During the foaling season we often are presented with foals with:
Bladder problems (puncture and bladder rupture): during birth, the bladder can rupture. It usually happens in colts. As a result, the urine runs into the abdominal cavity and the foal is unable to urinate or can only pee a little bit. The foal will become ill very quickly (drinking less, laboured breathing, etc) and must be operated on immediately. During the operation, the abdominal cavity is thoroughly rinsed and the bladder is closed in several layers. Some foals lose urine through the navel after birth because the navel does not close properly. Bacteria can migrate up the navel and eventually enter the body through the bladder, resulting in septicaemia. To prevent this, the navel must be removed surgically and the bladder plug closed. This disorder is less urgent than a bladder rupture but can eventually have fatal consequences if it is not corrected.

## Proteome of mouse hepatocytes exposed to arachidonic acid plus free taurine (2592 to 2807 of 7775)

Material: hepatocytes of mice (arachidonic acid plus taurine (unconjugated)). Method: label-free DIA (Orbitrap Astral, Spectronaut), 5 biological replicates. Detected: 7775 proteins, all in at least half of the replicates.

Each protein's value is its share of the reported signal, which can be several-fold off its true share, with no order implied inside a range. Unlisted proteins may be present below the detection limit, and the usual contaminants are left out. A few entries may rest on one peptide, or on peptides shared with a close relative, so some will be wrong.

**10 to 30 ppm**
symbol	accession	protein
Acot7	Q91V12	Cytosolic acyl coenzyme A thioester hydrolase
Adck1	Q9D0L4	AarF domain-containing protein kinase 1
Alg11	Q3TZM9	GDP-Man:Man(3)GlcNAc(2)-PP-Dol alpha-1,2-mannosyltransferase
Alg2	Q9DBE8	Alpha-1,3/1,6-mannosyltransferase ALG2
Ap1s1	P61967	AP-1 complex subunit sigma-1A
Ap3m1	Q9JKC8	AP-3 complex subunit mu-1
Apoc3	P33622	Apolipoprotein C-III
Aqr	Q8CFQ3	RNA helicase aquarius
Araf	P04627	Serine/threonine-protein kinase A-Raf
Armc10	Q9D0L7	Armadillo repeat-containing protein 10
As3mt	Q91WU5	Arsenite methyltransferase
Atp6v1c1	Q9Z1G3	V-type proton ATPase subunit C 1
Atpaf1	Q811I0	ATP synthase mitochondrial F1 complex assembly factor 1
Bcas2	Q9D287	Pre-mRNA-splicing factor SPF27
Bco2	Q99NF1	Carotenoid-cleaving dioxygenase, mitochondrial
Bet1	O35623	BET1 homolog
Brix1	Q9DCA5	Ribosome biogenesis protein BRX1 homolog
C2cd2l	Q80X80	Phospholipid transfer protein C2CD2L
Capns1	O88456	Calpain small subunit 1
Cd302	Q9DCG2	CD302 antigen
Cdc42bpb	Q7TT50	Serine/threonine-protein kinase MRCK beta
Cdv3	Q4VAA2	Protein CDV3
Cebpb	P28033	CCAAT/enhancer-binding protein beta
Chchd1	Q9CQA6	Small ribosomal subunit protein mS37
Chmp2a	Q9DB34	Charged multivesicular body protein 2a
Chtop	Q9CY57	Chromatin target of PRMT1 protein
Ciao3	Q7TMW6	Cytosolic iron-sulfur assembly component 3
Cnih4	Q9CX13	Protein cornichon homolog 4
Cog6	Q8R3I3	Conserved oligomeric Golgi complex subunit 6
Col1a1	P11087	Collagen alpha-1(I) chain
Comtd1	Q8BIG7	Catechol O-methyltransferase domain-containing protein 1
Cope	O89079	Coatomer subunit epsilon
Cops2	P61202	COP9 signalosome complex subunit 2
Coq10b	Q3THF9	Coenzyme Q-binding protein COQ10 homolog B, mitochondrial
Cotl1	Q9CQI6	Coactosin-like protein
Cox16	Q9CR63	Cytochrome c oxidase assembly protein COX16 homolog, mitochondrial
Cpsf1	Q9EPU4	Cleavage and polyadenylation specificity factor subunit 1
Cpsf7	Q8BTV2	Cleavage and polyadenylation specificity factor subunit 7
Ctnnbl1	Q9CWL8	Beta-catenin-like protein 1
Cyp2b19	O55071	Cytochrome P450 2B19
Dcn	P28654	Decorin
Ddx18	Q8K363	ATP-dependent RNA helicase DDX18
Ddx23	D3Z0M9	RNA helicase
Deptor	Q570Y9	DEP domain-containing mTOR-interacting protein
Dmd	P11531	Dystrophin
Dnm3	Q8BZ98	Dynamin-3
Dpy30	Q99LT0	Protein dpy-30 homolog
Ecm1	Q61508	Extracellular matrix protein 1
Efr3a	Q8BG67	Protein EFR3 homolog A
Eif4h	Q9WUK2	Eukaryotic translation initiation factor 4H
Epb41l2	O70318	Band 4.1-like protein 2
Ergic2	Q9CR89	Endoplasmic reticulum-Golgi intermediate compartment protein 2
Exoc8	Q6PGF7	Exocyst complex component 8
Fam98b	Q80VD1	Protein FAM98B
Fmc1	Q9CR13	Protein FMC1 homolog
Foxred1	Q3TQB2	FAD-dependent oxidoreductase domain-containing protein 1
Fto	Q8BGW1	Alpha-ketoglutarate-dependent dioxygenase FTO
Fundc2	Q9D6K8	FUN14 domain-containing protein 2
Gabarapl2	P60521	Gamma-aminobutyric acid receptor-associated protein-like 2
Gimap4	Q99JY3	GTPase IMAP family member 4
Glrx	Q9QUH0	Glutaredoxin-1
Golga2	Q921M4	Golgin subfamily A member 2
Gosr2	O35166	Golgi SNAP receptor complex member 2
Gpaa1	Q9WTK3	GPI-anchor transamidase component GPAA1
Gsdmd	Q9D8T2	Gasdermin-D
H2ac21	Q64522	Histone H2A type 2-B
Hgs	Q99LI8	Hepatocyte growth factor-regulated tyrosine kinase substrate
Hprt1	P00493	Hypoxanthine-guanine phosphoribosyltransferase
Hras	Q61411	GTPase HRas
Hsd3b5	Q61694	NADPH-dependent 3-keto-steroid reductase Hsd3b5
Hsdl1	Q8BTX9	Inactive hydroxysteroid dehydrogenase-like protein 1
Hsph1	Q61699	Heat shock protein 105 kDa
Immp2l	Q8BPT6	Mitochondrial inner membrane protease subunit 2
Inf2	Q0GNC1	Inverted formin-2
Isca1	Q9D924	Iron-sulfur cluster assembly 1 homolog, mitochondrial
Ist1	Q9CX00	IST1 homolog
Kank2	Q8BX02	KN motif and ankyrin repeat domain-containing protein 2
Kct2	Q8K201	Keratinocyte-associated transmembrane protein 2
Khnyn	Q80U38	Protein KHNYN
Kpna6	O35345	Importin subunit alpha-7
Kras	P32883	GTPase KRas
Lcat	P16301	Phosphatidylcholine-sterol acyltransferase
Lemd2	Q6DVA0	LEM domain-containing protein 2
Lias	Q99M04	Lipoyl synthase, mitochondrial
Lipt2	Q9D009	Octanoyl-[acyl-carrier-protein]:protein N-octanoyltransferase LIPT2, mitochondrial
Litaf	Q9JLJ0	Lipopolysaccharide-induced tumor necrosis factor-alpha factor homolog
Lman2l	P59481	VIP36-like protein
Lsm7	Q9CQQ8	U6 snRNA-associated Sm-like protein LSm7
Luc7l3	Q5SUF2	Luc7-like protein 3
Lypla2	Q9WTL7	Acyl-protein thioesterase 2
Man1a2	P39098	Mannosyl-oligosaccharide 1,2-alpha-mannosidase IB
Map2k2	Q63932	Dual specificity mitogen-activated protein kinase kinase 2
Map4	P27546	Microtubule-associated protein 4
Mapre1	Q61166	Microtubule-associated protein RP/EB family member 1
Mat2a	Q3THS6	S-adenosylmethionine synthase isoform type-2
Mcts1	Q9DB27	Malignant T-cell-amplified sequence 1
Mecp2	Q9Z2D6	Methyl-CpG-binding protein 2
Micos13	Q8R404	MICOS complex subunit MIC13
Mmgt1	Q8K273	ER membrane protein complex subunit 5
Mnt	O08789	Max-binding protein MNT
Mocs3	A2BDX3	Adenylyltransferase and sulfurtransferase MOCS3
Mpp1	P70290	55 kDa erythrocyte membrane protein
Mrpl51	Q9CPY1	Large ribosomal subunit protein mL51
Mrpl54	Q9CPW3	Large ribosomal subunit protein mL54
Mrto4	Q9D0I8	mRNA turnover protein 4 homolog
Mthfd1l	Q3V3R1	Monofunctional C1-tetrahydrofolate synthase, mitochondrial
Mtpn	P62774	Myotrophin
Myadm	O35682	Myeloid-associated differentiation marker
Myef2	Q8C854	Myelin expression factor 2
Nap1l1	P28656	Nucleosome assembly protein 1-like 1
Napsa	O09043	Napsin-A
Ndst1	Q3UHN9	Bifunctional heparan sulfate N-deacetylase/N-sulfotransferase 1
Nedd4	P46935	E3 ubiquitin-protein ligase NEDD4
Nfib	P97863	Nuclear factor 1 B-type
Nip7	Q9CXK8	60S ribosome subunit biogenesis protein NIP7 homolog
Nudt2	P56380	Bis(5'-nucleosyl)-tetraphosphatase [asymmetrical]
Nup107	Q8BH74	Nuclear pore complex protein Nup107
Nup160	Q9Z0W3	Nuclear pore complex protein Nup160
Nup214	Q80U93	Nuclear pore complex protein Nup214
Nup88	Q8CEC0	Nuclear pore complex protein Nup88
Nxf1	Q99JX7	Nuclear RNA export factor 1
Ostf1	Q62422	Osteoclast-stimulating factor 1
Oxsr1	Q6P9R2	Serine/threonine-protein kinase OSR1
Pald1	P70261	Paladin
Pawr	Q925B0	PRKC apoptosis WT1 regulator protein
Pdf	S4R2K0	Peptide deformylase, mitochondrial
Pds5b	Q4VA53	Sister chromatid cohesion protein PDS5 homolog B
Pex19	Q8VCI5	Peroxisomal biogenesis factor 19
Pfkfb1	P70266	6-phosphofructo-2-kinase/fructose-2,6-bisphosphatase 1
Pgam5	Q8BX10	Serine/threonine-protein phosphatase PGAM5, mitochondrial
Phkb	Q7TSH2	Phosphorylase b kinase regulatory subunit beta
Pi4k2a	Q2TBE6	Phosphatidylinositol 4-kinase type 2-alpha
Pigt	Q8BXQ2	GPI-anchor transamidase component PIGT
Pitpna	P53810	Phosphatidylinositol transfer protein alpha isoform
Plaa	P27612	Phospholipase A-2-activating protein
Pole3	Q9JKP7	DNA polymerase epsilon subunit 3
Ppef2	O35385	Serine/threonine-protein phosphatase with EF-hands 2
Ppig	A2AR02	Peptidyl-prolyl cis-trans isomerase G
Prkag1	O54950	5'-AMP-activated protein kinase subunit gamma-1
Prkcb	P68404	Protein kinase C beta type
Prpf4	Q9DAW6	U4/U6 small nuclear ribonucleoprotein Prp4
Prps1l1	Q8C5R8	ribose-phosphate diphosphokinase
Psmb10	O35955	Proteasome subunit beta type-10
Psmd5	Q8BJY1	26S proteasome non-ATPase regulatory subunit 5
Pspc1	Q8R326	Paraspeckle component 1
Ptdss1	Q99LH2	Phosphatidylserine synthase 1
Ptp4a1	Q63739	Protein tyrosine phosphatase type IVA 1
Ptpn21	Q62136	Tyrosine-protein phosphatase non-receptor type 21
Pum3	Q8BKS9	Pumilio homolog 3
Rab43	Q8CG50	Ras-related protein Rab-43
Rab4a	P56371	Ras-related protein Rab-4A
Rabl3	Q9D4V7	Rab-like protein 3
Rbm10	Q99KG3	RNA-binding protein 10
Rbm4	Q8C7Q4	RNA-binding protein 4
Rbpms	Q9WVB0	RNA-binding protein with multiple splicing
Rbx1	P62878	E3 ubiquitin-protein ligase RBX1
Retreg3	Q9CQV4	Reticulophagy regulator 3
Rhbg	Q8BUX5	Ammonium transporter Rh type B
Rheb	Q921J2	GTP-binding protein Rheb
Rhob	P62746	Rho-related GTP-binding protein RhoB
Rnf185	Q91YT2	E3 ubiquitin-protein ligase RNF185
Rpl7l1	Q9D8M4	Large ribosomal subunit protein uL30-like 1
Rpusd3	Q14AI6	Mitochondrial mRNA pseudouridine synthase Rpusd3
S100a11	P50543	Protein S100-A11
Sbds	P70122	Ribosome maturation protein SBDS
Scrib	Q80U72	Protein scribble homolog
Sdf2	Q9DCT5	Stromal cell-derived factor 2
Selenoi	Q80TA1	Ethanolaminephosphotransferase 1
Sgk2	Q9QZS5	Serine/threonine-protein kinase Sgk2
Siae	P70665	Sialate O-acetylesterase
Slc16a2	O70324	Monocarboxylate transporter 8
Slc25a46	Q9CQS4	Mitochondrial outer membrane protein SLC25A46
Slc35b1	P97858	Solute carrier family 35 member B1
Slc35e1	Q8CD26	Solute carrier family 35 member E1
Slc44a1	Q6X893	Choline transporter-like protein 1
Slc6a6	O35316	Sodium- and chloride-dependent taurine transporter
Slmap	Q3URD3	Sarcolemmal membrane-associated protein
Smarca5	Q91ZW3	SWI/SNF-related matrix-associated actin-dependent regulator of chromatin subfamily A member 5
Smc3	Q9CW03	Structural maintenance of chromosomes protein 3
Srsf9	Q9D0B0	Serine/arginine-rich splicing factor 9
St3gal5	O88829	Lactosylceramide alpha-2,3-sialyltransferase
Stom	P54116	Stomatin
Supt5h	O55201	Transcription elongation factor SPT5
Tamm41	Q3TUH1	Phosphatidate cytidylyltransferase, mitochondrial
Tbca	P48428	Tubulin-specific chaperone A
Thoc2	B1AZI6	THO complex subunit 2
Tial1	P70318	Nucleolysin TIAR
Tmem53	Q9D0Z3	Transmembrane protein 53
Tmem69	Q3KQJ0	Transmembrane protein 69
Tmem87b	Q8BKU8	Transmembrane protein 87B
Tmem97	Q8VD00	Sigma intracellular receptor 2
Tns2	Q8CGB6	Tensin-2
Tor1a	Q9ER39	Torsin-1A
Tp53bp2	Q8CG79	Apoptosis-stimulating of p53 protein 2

Acute serious navel infections can evolve in navelabscesses both externally (subcutaneous) and internally (umbilical vein and umbilical arteries). Surgical removal must be carried out before the infection spreads inwards.
Joint infections are common in young foals. In some cases, this is due to a lack of immunity due to late drinking of poor quality colostrum. Sometimes it affects a single joint, but several joints may become infected (polyarthritis). Immediate arthroscopic lavage of the joint in combination with antibiotics is vital.